Edited by Devan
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On a vdrive you will get water from both outlets even if only one bank is getting proper flow. It dumps into the silent rider and flows from that down both legs. 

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45 minutes ago, UWSkier said:

On a vdrive you will get water from both outlets even if only one bank is getting proper flow. It dumps into the silent rider and flows from that down both legs. 

Very good point. I’ll check all that also. Thank y’all for the input 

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8 hours ago, Devan said:

Would that not cause the engine temp to also overheat too if there was an issue from the raw water pump to the engine?

This is known as a bad impeller and a blocked transmission cooler.  See above.

The cooling water cools the engine and then everything dumps to the manifolds.  If they are hot, you don't have enough water flowing.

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12 hours ago, justgary said:

This is known as a bad impeller and a blocked transmission cooler.  See above.

The cooling water cools the engine and then everything dumps to the manifolds.  If they are hot, you don't have enough water flowing.

Ok thanks. So as far as root cause I’ve got stuff to check. But as far as what it could have caused to be getting water in the cylinders. Head gasket is the only thing you guys are thinking it could be?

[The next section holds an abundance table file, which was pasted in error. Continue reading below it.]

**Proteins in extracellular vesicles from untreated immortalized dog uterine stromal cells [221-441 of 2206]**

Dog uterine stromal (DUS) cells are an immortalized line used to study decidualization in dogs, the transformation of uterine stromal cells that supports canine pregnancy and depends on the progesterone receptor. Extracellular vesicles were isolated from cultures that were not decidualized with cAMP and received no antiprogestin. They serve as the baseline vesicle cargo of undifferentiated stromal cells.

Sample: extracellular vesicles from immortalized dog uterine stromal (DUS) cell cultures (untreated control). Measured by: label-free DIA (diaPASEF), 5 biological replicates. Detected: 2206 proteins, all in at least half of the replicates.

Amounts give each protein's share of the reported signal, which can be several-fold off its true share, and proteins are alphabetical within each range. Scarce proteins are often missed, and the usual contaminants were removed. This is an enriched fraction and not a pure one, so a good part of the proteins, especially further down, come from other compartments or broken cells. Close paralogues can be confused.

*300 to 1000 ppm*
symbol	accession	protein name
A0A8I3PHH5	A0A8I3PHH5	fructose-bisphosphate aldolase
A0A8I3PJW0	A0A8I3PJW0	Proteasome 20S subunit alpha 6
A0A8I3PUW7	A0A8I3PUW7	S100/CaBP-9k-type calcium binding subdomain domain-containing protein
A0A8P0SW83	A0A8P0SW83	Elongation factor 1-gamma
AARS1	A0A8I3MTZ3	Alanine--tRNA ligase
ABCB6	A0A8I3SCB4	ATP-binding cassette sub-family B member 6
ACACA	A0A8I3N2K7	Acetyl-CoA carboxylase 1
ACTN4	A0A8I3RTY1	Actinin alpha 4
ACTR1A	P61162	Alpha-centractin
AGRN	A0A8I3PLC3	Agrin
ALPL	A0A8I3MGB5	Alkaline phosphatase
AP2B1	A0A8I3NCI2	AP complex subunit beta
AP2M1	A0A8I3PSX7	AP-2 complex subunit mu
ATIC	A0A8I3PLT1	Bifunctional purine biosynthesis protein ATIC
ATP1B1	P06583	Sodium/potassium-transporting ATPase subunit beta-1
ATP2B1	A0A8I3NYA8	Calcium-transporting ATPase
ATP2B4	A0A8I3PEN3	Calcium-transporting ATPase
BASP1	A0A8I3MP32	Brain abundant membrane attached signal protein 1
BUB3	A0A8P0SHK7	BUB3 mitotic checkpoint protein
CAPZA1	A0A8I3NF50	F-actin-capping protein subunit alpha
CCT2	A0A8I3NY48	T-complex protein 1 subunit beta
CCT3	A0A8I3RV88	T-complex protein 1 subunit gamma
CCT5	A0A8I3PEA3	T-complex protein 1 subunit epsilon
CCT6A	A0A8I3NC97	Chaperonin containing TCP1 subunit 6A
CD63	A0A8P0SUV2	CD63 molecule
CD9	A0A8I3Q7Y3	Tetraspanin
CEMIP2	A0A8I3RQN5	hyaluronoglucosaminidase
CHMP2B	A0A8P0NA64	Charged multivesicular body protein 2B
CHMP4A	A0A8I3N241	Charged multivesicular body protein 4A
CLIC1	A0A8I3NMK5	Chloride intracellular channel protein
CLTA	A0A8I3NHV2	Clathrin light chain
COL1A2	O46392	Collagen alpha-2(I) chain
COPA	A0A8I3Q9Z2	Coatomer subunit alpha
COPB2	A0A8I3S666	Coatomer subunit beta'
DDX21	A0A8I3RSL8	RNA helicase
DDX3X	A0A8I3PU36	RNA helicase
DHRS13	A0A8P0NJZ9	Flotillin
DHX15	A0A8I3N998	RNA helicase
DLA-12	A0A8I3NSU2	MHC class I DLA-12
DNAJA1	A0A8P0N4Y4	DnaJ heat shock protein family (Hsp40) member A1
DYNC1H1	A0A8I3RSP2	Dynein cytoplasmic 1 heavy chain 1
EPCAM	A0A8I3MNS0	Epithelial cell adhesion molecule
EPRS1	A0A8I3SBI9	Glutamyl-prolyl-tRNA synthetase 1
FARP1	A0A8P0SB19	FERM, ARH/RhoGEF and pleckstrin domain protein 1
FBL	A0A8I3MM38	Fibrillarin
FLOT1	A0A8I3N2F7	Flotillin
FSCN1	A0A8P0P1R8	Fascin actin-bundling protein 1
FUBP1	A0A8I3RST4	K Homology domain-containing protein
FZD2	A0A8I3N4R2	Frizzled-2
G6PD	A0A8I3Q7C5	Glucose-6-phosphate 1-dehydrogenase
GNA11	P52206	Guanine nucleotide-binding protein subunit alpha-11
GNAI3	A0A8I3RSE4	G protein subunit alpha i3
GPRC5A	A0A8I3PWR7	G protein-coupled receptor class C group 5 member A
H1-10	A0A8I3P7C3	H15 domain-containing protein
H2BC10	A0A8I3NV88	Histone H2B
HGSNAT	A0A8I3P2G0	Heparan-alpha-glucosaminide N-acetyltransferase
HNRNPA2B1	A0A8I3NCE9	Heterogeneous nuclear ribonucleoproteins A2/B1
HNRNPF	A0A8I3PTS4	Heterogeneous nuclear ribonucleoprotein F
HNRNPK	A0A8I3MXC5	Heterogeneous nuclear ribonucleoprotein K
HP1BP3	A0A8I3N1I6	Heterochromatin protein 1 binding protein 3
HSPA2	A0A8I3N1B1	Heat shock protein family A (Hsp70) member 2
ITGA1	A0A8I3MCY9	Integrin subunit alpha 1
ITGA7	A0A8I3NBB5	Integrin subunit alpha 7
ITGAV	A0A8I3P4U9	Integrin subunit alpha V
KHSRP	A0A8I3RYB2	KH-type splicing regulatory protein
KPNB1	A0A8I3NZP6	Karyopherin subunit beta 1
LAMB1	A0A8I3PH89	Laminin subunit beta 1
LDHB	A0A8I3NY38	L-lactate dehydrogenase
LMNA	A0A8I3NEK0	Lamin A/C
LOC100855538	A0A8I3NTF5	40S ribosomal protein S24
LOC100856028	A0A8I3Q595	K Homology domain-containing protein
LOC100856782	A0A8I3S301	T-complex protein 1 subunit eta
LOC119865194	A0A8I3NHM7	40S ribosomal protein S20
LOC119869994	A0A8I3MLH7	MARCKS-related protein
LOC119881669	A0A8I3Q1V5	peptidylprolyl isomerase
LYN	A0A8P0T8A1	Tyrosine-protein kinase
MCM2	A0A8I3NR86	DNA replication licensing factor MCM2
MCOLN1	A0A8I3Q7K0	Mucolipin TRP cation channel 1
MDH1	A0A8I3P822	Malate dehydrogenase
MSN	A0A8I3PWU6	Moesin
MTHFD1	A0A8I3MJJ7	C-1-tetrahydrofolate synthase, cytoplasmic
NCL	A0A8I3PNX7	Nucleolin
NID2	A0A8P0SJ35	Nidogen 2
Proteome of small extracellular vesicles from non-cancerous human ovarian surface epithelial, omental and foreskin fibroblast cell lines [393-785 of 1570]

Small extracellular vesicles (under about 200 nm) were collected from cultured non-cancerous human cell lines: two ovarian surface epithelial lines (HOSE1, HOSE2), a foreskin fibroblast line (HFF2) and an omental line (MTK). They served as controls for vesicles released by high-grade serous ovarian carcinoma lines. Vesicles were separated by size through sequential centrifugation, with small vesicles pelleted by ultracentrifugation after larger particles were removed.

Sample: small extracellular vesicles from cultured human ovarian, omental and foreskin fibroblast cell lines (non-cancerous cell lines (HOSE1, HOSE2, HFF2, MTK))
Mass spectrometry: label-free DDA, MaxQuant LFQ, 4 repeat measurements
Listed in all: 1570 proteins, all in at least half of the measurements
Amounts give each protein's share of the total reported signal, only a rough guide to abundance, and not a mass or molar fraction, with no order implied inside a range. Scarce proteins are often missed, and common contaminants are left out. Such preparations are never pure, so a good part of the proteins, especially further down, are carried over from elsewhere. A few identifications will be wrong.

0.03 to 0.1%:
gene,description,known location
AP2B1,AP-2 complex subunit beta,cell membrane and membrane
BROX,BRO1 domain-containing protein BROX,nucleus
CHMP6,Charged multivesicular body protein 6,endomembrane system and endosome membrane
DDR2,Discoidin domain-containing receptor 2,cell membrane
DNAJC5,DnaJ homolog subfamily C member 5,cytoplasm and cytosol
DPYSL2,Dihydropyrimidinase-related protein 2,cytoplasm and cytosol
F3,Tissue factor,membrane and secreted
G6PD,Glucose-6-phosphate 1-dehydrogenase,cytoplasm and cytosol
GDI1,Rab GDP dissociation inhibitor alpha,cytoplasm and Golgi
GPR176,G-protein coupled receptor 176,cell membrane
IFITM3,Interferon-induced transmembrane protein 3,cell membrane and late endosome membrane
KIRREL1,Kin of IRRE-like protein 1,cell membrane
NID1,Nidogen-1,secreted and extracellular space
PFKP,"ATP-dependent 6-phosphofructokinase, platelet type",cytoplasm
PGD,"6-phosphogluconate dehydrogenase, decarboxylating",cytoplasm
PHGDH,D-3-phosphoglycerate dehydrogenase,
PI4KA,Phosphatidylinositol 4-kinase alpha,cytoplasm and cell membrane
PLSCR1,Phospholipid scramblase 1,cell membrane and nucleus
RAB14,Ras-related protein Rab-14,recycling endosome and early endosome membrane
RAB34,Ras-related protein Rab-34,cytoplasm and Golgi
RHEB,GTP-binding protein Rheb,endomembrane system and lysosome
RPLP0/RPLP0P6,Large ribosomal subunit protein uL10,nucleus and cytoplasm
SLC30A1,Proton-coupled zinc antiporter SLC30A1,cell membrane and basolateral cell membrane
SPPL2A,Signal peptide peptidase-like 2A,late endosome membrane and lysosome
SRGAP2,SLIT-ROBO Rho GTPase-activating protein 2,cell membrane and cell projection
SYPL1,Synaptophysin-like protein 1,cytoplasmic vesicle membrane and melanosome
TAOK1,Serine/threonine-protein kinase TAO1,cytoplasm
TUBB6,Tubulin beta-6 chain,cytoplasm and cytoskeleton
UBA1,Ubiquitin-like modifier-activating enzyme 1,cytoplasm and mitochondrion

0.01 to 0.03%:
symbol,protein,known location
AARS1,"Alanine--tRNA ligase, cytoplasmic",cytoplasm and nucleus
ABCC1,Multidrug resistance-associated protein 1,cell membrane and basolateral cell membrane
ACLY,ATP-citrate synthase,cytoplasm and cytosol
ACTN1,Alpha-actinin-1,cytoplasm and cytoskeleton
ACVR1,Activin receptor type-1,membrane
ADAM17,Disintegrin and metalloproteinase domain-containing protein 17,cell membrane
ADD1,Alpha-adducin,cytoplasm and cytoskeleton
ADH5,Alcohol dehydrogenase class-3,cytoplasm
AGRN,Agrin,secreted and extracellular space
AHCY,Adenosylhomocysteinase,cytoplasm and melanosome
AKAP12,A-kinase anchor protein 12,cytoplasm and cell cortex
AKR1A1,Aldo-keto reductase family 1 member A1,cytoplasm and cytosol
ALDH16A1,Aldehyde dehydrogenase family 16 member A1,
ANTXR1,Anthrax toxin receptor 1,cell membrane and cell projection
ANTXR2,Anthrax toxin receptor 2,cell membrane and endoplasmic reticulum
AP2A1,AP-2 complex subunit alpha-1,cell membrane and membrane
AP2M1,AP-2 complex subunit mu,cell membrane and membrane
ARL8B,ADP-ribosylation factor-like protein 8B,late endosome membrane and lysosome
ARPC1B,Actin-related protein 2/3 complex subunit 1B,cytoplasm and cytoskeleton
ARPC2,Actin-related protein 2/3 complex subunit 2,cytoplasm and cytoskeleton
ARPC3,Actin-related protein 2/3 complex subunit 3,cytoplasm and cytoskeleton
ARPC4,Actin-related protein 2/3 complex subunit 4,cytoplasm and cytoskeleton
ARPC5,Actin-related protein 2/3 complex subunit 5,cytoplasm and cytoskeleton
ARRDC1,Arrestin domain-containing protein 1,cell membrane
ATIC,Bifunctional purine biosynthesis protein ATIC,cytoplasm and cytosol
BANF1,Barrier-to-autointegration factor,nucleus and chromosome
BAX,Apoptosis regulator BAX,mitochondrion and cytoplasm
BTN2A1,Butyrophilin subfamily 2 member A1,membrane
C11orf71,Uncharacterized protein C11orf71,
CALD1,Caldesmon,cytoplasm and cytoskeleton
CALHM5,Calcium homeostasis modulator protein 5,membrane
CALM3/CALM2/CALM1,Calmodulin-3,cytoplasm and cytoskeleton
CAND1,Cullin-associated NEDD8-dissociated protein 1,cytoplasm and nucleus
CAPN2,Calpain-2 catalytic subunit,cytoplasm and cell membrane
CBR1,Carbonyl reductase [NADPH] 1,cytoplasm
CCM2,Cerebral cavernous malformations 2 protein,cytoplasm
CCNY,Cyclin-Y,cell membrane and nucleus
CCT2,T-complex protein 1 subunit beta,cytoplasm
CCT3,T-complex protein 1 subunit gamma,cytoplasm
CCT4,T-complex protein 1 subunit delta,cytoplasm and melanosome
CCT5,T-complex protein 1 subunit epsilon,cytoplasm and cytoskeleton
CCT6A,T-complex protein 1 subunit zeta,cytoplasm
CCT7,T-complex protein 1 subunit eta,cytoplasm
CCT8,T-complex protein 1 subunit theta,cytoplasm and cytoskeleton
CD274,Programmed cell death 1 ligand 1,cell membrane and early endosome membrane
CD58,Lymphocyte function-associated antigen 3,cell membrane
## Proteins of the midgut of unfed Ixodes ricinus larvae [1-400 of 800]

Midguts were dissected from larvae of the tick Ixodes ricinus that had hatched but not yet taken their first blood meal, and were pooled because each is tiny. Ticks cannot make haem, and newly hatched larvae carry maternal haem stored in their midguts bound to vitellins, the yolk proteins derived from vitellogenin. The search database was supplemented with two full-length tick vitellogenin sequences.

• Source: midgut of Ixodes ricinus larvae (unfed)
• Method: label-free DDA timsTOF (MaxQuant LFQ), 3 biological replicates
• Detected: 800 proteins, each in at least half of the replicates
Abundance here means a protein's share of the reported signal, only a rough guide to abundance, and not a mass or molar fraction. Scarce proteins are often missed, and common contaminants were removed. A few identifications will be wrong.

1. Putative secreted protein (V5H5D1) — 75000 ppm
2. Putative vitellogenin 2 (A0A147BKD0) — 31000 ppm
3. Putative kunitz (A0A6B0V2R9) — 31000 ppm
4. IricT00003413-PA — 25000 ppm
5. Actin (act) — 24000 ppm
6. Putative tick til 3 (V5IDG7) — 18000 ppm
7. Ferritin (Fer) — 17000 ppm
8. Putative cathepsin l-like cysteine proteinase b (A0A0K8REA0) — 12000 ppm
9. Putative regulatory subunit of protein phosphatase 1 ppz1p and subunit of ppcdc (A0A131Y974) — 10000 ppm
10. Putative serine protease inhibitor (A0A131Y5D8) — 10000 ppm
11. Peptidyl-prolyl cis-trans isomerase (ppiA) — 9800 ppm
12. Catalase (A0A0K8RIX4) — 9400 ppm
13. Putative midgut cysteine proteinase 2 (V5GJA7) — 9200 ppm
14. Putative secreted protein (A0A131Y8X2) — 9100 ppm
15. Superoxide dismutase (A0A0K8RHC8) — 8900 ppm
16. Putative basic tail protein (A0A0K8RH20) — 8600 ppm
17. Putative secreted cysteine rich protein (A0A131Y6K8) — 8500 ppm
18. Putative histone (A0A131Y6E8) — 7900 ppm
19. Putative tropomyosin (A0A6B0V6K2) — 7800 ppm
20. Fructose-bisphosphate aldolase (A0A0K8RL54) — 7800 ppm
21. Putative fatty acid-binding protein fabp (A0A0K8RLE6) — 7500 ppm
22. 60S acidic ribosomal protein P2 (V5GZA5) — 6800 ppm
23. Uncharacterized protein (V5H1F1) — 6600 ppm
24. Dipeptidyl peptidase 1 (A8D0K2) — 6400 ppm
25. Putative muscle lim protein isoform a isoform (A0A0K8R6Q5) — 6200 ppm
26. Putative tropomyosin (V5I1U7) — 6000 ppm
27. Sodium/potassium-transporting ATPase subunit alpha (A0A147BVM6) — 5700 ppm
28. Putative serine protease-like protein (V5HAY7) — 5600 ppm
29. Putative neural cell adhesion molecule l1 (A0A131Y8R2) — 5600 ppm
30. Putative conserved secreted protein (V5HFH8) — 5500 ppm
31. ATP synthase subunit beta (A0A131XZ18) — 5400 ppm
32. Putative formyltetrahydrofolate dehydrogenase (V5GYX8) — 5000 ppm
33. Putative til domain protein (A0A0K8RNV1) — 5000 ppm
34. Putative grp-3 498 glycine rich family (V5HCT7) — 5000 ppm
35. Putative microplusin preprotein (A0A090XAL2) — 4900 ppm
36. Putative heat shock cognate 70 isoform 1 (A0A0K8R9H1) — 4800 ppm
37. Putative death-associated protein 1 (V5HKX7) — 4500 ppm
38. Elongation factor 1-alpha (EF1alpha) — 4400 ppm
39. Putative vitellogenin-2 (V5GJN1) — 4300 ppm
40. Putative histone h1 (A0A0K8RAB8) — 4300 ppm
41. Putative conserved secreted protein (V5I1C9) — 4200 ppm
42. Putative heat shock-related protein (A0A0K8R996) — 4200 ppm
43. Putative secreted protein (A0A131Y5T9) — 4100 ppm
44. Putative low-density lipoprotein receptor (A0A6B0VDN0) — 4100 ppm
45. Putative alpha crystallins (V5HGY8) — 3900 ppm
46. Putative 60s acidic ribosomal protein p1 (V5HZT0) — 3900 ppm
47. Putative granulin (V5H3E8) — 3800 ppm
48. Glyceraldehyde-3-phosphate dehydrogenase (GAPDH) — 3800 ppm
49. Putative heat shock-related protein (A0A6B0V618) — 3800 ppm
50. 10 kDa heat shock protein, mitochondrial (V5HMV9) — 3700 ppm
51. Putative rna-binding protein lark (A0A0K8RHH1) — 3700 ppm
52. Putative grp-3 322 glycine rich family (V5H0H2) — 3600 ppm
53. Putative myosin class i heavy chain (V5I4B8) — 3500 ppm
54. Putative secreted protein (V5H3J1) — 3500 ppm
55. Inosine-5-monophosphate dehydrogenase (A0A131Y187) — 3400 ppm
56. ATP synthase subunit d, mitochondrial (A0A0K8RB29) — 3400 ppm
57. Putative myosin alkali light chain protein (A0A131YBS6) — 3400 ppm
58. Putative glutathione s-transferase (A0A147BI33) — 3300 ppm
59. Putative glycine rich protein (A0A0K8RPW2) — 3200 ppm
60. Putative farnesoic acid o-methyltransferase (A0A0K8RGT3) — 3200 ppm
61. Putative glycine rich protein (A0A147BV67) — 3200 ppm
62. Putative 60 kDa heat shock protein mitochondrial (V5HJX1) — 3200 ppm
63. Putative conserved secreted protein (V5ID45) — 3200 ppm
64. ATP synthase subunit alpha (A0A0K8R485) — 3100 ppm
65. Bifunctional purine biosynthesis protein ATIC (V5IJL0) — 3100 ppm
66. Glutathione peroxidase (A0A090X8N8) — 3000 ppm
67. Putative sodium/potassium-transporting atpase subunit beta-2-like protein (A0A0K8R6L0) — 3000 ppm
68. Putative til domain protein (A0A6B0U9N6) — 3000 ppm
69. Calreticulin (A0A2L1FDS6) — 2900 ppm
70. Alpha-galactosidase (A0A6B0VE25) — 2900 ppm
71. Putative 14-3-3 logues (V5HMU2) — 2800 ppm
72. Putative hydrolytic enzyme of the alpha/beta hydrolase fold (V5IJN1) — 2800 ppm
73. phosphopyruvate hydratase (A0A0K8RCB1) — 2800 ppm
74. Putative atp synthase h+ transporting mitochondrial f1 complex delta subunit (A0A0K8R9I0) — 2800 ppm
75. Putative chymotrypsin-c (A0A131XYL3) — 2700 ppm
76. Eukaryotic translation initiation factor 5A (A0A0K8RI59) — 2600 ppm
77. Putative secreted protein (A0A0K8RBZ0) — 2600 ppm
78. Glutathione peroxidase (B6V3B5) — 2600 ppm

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1 minute ago, Devan said:

Ok thanks. So as far as root cause I’ve got stuff to check. But as far as what it could have caused to be getting water in the cylinders. Head gasket is the only thing you guys are thinking it could be?

Head gaskets or cracked block or maybe bad intake gaskets.

Edited by oldjeep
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2 hours ago, oldjeep said:

Head gaskets or cracked block or maybe bad intake gaskets.

Or bad riser gaskets, but that would only apply to two-piece manifolds.  I expect that an '09 has ETX aluminum manifolds. 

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2 minutes ago, justgary said:

Or bad riser gaskets, but that would only apply to two-piece manifolds.  I expect that an '09 has ETX aluminum manifolds. 

Actually that is another possibility - internal cracks in the ETX manifold could cause that, but they would both need to be cracked with there being water on both sides of the engine.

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6 minutes ago, oldjeep said:

Actually that is another possibility - internal cracks in the ETX manifold could cause that, but they would both need to be cracked with there being water on both sides of the engine.

Good point, since the issue could have been caused by improper winterization if it wasn't just a bad impeller.